Most higher education accreditation centers belong to universities, with heavy reliance in finance and personnel.
Vu Thi Phuong Anh, QA director of Nguyen Hoang Education Group, said one of the biggest problems of education accreditation centers in Vietnam is the lack of independence.
“Many scholars, experts and researchers express doubts about the independence of accreditation centers in Vietnam,” Anh said.
Nominally, Vietnam’s accreditation system operates in accordance with the US accreditation model. However, the system is completely under the control of the Ministry of Education and Training (MOET).
The ministry controls everything: it sets accreditation criteria and standards, and accreditation methods; it grants licenses to accreditation centers and sets accreditation plans.
|Nominally, Vietnam’s accreditation system operates in accordance with the US accreditation model. However, the system is completely under the control of the Ministry of Education and Training|
“All these things are determined by an arm of the ministry – the Department of Educational Quality Management,” Anh said.
A university lecturer in Hanoi said: "Once accreditation centers are put under the control of university presidents and operate with the money allocated by universities, they cannot be independent."
“It is the lack of independence which has negative impact on the process and effectiveness of the accreditation of higher education establishments,” he said.
Anh said that the reward and punishment policies are not clear and the regulations are not applied in practice.
Under the laws, regular accreditation is mandatory for all higher education establishments. Universities must have public accreditation results to ensure accountability and transparency.
However, after being accredited, "whether a university will be more autonomous, freer and have more budget to maintain quality" is still in doubt.
Anh went on to note that the accreditation system lacks stability.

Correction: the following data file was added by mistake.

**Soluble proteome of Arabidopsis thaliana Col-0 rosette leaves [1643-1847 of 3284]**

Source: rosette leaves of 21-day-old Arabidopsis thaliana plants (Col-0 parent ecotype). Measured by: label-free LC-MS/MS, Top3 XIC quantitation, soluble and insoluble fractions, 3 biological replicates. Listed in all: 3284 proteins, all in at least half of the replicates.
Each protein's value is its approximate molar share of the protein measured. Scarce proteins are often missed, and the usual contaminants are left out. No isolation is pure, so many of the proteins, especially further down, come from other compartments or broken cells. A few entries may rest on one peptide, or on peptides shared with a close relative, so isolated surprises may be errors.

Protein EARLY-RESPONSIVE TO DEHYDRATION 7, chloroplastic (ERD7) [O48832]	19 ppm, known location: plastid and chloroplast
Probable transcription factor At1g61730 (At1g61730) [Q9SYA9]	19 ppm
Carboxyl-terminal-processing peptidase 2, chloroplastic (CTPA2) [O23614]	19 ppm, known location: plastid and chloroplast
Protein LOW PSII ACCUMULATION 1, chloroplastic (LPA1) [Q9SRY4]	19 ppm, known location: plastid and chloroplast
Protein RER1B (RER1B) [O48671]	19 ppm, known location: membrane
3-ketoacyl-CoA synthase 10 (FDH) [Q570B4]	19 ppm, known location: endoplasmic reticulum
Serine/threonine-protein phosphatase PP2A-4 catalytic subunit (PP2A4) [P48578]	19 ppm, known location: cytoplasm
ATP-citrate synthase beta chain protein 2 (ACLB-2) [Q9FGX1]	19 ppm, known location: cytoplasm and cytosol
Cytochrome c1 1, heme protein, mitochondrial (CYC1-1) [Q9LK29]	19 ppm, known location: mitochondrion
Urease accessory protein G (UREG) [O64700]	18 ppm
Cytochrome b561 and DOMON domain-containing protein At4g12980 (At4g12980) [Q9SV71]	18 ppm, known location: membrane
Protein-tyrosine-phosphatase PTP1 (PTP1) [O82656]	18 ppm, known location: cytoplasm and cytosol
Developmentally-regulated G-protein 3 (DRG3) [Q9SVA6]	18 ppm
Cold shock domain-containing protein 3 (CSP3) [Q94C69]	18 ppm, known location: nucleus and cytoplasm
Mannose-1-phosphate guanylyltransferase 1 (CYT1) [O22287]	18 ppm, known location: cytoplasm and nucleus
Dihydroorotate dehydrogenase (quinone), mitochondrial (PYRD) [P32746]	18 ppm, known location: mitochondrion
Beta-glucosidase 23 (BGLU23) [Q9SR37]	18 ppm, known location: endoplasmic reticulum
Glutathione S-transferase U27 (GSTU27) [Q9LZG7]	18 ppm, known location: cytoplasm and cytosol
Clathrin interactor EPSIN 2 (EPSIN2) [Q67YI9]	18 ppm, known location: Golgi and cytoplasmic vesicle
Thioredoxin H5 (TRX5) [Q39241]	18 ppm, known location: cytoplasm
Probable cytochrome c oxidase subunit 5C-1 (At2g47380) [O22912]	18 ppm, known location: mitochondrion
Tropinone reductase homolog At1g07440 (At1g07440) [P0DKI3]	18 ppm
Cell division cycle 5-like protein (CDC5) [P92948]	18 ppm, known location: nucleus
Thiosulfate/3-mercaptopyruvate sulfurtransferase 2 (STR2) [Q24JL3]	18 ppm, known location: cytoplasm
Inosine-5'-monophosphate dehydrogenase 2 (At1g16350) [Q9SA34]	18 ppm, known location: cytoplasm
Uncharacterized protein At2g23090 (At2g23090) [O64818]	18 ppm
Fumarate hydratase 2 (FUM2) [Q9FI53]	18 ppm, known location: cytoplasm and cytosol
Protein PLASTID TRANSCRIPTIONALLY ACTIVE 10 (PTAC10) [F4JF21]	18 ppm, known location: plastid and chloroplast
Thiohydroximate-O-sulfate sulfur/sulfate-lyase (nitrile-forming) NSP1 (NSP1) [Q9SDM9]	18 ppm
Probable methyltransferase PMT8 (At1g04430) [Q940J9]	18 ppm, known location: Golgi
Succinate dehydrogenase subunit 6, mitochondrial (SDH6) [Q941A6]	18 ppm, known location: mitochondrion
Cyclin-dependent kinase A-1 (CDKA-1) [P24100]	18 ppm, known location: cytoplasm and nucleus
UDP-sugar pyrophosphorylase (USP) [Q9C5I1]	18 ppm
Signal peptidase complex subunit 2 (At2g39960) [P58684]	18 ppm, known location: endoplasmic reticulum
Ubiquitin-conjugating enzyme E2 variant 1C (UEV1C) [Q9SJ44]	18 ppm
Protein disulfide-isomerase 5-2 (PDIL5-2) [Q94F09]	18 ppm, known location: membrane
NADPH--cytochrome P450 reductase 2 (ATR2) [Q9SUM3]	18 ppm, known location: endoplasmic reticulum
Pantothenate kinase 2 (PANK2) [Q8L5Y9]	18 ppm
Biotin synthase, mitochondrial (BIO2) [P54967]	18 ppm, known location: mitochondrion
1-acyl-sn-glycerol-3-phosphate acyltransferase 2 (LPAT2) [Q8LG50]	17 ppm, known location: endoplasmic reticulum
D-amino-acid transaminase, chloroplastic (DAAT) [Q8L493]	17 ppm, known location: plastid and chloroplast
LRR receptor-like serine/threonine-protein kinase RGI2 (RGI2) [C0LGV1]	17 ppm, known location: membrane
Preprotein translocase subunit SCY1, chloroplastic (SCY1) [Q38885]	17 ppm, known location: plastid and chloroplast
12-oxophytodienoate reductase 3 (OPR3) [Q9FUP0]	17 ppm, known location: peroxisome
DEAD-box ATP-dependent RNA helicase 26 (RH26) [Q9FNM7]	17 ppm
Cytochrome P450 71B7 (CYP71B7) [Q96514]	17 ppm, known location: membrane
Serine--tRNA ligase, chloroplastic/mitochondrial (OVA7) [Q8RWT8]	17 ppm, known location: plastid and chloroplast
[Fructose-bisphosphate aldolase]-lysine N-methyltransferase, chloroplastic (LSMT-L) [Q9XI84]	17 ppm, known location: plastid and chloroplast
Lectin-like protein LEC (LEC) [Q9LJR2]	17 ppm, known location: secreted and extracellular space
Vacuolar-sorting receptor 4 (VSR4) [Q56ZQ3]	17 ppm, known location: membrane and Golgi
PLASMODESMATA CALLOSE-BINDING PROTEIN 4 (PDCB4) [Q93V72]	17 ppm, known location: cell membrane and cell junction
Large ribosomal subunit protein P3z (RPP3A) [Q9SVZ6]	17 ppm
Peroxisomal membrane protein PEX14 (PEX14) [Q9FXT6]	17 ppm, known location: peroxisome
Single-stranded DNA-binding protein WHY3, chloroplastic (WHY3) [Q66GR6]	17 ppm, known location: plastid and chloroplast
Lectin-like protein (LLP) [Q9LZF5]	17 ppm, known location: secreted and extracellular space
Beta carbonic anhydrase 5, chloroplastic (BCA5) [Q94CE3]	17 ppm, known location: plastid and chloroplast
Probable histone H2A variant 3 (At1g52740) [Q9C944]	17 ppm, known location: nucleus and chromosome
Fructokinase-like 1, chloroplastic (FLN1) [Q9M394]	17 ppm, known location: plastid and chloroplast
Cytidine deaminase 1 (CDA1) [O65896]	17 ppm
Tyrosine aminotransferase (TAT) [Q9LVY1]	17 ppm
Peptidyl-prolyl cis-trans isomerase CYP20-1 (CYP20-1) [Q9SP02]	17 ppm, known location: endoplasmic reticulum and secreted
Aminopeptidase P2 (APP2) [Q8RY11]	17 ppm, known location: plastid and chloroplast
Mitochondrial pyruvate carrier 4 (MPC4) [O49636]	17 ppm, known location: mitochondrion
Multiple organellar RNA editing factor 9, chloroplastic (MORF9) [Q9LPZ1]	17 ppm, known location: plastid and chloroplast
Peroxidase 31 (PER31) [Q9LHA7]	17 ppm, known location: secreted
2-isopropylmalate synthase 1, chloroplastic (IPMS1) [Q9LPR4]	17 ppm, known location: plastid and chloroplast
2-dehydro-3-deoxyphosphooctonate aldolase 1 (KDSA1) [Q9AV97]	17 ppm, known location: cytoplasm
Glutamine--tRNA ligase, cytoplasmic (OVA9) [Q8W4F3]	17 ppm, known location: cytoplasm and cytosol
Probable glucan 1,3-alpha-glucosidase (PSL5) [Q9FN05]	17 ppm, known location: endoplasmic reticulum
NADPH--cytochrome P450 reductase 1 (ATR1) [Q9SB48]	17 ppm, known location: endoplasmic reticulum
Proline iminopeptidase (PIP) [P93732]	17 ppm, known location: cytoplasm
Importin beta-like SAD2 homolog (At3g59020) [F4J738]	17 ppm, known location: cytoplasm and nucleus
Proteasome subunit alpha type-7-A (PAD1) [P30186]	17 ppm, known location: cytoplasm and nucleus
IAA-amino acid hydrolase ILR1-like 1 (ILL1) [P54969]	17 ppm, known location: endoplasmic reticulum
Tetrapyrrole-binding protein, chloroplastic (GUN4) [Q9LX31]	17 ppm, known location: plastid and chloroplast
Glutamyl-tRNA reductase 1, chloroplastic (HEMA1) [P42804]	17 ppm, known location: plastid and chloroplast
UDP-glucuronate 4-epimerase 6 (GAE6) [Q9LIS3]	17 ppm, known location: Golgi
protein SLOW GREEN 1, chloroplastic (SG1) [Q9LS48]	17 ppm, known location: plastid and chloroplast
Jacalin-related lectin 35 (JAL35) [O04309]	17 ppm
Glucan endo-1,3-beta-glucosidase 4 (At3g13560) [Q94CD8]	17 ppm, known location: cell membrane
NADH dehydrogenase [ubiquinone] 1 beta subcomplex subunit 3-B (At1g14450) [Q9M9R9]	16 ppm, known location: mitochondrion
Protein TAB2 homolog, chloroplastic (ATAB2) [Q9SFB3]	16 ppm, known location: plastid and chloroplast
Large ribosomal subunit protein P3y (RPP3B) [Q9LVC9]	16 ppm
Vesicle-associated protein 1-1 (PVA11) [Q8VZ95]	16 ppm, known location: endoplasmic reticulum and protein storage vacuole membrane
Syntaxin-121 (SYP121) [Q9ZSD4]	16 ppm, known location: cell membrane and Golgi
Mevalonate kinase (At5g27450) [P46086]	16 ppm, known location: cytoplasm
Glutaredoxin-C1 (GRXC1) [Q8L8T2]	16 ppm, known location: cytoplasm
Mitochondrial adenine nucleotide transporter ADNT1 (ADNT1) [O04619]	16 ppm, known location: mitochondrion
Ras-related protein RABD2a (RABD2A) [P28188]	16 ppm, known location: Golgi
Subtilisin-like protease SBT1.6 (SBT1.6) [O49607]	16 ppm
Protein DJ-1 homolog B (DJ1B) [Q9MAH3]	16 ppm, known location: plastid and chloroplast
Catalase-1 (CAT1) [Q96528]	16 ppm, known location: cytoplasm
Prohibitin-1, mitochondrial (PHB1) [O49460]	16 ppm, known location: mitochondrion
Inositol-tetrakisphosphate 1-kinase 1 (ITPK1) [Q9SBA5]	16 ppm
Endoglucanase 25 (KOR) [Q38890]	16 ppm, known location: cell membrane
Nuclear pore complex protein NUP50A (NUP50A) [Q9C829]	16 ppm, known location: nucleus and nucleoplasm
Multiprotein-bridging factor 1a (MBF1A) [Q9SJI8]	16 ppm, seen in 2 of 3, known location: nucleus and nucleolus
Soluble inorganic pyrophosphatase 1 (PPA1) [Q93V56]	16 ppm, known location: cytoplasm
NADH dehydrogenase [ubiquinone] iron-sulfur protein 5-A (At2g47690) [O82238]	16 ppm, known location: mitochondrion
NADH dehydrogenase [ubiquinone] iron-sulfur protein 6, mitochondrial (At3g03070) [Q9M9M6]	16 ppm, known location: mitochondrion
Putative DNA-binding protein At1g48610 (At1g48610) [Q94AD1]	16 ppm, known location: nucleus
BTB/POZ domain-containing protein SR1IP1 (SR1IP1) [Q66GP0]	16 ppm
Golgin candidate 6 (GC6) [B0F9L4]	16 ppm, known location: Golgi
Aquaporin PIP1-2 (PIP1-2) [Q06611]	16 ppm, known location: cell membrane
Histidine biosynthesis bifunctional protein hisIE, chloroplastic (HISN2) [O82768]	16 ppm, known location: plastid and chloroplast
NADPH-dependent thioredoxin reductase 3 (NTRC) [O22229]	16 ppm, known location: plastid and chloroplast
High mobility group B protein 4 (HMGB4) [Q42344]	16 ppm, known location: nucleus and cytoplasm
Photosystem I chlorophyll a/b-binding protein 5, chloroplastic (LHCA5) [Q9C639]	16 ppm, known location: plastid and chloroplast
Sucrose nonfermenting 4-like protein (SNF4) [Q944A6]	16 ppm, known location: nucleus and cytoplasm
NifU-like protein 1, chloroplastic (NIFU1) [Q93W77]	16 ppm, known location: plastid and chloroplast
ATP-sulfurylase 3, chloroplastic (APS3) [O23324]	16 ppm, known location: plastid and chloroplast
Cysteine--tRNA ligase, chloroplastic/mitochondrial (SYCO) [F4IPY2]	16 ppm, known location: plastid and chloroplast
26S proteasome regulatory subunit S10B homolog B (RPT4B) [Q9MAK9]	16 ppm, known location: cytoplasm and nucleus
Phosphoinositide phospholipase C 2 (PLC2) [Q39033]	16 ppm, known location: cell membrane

The system is built with international support with models existing in some developed countries. It bears the hallmarks of the US model, with some aspects of the European (Dutch) model.
The instability can be seen in the continual changes in criteria for accreditation and the way of making assessments.
With the first set of standards, built m with the support of many international specialists, there were three levels of accreditation. After applying standards for three years at 20 schools, the standards were adjusted as suggested by experts. There were only two levels.
However, the adjustment could not satisfy experts and the standards have once again been adjusted. This time, AUN-QA standards are applied with major differences from the old standards. There are now seven levels for assessment.
Meanwhile, when VietNamNet raised a question about the independence of accreditation centers, Nguyen Hoi Nghia, director of the Hanoi National University, affirmed that the centers are independent in operation. The centers are established by MOET, their directors are appointed by MOET and they have to operate in accordance with the regulations set by MOET.
PhD Pham Xuan Thanh, former deputy director of the Department of Testing and Quality Assessment, under the Ministry of Education and Training, talks on the need to let the education quality agency work independently.
To date, only 144 out of thousands of training programs and 121 out of 268 higher education establishments have been recognized as meeting standards.